You can point to those examples, that doesn't explain why UMass, Gonzaga, Marquette, Buffalo, Auburn, Illinois Chicago,  Worcester, Iowa State, San Diego and Elon have all zoomed right past SLU.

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1 hour ago, cgeldmacher said:

Someone needs to explain this whole endowment thing to me.  Schools build up these massive endowments that they never touch or use to improve the school in any way.  Yet, somehow the size of a school's endowment is factored into how good the school is in the rankings.  Why?  I feel like there is part of the equation I am not seeing.

Given a choice between asking alumni for more money and actually spending any endowment money, the average university administrator will ask alumni for more money every time. Any money in the endowment fund will not be spent unless it’s for something absolutely critical, like their own salaries. Anything else is not a reason to actually spend endowment money on. I have no idea why, it’s just the way it is. And this is not a criticism of SLU at all, any school you can name (Harvard, Yale, NYU, Emory, Columbia, Brown, you name it) has the same basic philosophy about spending endowment money, which is don’t spend it.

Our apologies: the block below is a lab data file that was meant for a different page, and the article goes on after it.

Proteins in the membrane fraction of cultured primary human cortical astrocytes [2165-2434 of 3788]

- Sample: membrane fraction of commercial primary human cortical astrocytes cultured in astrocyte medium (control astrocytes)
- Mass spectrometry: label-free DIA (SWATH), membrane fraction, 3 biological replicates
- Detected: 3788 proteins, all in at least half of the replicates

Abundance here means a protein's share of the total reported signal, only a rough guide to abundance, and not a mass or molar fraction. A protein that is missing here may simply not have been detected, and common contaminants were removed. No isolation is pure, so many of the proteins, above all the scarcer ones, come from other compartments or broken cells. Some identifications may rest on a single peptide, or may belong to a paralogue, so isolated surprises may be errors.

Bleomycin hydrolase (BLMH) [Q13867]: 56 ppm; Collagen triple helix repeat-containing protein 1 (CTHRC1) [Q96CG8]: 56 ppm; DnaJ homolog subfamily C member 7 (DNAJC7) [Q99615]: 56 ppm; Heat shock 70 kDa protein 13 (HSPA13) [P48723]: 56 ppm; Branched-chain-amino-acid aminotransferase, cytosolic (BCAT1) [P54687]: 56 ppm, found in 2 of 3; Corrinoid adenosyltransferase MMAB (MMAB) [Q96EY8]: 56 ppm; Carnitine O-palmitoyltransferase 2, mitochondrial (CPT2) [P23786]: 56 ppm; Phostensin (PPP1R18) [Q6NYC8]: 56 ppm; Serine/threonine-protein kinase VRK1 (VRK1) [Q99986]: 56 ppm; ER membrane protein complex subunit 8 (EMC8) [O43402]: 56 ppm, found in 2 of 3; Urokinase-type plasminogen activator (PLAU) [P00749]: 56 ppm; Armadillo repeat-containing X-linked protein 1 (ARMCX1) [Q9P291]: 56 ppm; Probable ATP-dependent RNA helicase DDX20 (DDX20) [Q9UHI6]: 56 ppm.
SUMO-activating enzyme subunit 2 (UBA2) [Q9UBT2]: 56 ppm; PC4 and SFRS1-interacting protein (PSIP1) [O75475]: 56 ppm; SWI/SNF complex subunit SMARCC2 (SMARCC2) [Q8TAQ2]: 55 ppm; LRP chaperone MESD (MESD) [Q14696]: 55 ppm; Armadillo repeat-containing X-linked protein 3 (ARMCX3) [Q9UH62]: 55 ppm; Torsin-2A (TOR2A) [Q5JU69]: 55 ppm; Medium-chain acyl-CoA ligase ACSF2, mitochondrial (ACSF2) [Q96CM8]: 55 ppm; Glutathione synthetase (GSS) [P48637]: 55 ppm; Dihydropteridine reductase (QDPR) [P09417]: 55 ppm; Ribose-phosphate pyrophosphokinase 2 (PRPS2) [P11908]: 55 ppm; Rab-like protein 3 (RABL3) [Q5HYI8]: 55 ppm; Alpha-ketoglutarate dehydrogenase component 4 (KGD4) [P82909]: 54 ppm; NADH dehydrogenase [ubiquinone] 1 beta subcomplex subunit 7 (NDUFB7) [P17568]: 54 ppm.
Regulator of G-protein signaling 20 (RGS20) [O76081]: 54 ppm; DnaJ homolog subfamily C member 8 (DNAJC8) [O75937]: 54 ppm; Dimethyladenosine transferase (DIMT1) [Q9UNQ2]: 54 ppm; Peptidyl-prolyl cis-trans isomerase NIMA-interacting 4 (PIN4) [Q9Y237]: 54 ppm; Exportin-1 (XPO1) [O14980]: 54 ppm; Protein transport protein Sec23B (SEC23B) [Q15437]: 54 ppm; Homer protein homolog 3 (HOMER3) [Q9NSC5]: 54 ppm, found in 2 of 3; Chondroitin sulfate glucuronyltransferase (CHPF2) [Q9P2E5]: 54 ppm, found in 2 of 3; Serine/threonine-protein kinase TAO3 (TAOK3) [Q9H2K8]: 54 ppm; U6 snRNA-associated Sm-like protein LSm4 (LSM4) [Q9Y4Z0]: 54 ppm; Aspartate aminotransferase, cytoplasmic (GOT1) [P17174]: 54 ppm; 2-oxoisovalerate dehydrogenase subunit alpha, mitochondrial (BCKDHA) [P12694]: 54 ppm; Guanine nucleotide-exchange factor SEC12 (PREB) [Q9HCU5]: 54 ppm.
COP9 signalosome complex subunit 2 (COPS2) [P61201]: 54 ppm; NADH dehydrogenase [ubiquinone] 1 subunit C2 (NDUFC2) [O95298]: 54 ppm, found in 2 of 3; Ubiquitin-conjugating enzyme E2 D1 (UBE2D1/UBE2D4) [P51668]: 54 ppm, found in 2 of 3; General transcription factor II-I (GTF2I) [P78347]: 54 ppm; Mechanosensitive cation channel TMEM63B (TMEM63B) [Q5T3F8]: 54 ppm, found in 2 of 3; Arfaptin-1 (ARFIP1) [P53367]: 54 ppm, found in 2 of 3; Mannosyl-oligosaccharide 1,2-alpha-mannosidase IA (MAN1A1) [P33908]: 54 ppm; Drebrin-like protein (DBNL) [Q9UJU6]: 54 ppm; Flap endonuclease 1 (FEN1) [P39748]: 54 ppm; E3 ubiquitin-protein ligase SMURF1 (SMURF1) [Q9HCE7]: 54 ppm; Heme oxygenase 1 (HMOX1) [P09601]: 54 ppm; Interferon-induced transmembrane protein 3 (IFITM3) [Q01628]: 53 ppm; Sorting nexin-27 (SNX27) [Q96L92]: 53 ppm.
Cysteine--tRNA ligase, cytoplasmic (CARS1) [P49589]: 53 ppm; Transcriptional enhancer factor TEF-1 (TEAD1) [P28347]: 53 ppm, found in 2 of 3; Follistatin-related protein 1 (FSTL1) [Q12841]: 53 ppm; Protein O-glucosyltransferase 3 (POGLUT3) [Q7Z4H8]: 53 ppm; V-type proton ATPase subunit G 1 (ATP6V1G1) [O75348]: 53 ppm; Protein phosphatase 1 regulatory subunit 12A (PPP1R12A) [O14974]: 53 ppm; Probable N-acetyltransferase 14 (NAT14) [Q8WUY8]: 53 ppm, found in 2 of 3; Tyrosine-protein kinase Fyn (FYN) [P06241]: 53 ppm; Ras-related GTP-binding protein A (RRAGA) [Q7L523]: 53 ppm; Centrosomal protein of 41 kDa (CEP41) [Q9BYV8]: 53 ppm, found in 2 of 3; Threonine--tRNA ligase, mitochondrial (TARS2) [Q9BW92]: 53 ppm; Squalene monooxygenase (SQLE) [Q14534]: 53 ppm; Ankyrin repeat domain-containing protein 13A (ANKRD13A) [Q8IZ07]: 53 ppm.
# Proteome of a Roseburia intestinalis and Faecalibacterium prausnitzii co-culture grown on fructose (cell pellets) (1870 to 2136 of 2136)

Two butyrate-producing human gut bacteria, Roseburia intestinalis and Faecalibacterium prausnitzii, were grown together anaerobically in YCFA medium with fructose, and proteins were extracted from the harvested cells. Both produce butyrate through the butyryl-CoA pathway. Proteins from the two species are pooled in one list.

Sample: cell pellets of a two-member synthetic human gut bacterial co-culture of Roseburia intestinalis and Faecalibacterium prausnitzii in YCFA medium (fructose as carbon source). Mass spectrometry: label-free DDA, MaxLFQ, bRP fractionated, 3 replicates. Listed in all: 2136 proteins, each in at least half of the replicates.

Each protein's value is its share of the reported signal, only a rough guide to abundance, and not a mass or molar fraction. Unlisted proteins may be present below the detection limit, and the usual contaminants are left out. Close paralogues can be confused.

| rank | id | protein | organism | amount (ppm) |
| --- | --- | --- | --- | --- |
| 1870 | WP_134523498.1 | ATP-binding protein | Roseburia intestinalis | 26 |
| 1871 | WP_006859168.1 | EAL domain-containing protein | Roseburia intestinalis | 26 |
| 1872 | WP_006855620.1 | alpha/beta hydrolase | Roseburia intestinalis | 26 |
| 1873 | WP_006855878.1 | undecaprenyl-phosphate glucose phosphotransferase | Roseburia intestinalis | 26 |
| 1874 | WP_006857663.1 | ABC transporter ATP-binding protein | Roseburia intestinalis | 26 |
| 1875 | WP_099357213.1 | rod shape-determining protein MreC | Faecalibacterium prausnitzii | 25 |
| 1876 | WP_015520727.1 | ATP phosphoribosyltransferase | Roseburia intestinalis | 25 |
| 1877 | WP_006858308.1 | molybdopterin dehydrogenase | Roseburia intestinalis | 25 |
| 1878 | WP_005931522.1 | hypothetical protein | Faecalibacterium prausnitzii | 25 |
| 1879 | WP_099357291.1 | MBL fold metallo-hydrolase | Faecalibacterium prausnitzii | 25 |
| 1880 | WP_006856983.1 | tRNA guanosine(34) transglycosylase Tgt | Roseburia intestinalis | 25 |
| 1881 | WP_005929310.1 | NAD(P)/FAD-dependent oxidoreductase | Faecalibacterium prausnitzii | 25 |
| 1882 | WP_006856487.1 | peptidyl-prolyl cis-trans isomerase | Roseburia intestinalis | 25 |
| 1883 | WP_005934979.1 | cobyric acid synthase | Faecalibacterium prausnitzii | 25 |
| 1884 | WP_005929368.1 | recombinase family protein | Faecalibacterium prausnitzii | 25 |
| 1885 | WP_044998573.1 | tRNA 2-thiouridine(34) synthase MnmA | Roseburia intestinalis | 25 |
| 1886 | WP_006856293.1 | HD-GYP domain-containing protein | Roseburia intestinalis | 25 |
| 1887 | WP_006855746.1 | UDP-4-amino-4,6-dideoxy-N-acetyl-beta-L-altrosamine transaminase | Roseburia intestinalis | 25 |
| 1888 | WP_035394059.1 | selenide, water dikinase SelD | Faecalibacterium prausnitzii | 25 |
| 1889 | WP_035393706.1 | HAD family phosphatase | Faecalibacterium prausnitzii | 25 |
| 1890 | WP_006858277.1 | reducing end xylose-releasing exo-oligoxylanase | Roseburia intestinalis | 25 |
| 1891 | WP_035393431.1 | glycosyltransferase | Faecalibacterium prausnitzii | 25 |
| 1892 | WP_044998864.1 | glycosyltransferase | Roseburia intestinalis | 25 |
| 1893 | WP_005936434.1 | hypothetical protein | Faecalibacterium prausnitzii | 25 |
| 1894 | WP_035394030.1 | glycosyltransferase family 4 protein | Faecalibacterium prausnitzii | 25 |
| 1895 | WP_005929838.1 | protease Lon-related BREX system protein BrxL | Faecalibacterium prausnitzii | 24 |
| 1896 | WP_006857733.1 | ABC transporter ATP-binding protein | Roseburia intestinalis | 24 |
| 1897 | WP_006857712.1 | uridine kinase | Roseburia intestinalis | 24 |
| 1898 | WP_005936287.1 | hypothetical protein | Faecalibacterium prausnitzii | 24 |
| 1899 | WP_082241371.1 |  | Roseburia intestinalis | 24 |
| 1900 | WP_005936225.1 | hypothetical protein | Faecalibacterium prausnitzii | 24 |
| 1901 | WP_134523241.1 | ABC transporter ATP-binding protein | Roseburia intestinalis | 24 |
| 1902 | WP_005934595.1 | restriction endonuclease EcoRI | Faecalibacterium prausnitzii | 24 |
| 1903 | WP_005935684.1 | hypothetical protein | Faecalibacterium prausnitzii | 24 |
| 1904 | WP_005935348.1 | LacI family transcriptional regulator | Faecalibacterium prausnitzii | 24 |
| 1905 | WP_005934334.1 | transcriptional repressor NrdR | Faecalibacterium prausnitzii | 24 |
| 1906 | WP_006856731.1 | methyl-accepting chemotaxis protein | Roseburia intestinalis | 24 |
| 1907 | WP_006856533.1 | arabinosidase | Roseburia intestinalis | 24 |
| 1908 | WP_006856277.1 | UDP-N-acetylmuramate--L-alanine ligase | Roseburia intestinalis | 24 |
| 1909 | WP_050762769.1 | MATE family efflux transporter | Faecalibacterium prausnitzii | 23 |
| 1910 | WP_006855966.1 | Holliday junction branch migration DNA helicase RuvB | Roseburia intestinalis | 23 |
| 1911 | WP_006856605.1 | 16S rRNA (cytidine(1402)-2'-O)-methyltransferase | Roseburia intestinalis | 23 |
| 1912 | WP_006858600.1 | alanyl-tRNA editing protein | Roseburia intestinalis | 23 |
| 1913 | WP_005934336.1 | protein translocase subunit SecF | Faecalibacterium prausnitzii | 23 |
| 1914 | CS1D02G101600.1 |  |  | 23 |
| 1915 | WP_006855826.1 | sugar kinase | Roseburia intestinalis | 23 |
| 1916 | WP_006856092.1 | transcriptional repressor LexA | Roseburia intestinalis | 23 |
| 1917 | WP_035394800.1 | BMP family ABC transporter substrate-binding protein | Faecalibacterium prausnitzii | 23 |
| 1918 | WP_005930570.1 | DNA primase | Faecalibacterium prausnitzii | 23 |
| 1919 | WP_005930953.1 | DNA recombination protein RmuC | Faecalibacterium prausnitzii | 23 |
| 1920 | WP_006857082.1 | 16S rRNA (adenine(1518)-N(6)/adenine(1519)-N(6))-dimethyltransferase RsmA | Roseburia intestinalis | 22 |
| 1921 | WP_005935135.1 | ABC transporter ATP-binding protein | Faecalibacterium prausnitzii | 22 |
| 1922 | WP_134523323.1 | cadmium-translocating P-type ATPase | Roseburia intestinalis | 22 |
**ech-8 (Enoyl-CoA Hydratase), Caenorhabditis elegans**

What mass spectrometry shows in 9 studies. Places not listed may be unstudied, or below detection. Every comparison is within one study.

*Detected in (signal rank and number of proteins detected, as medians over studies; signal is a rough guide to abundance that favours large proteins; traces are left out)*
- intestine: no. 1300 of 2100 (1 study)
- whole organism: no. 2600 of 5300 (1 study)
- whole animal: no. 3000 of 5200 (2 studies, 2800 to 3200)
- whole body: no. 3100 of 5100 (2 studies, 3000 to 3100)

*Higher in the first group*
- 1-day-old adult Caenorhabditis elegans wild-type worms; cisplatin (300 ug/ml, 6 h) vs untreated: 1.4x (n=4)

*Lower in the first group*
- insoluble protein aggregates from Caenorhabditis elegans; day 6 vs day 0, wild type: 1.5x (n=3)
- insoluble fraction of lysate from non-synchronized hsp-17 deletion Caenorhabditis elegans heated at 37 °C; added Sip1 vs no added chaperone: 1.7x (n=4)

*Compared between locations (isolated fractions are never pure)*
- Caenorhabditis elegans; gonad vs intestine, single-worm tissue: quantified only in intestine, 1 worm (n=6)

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23 minutes ago, brianstl said:

You can point to those examples, that doesn't explain why UMass, Gonzaga, Marquette, Buffalo, Auburn, Illinois Chicago,  Worcester, Iowa State, San Diego and Elon have all zoomed right past SLU.

Again, most of those are more tech-focused or closer to tech and finance hubs than SLU is.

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@billiken_roy and @3star_recruit:  I completely understand the tech degree impetus one gets from certain schools, Rose included.  In the East, if you want engineering, you are best to look at Va Tech and Penn State.  If it's business, it's Penn.  Notre Dame, Duke and Stanford all have cult-like status and massive alumni networks.  A co-worker's daughter went to Notre Dame for Education.  Not very smart expenditure in terms of return on tuition (his words).  I get all that hands down.

@Pistol: I was the hiring process for the most part of 15 or so years.  I reviewed applications and resumes and farmed them out to my staff for their input.  The question :do you have a degree" was asked.  Ditto as to "what was the major?"  But never, in all my time, did anyone say "this school over that school."  The folks I worked with from around the country had degrees from Radford, UMBC, Maryland, Penn State, Ohio State, Utah State, SIU-Carbondale, Mizzou, and South Carolina Sate to name a few.  Just saying based on my experience.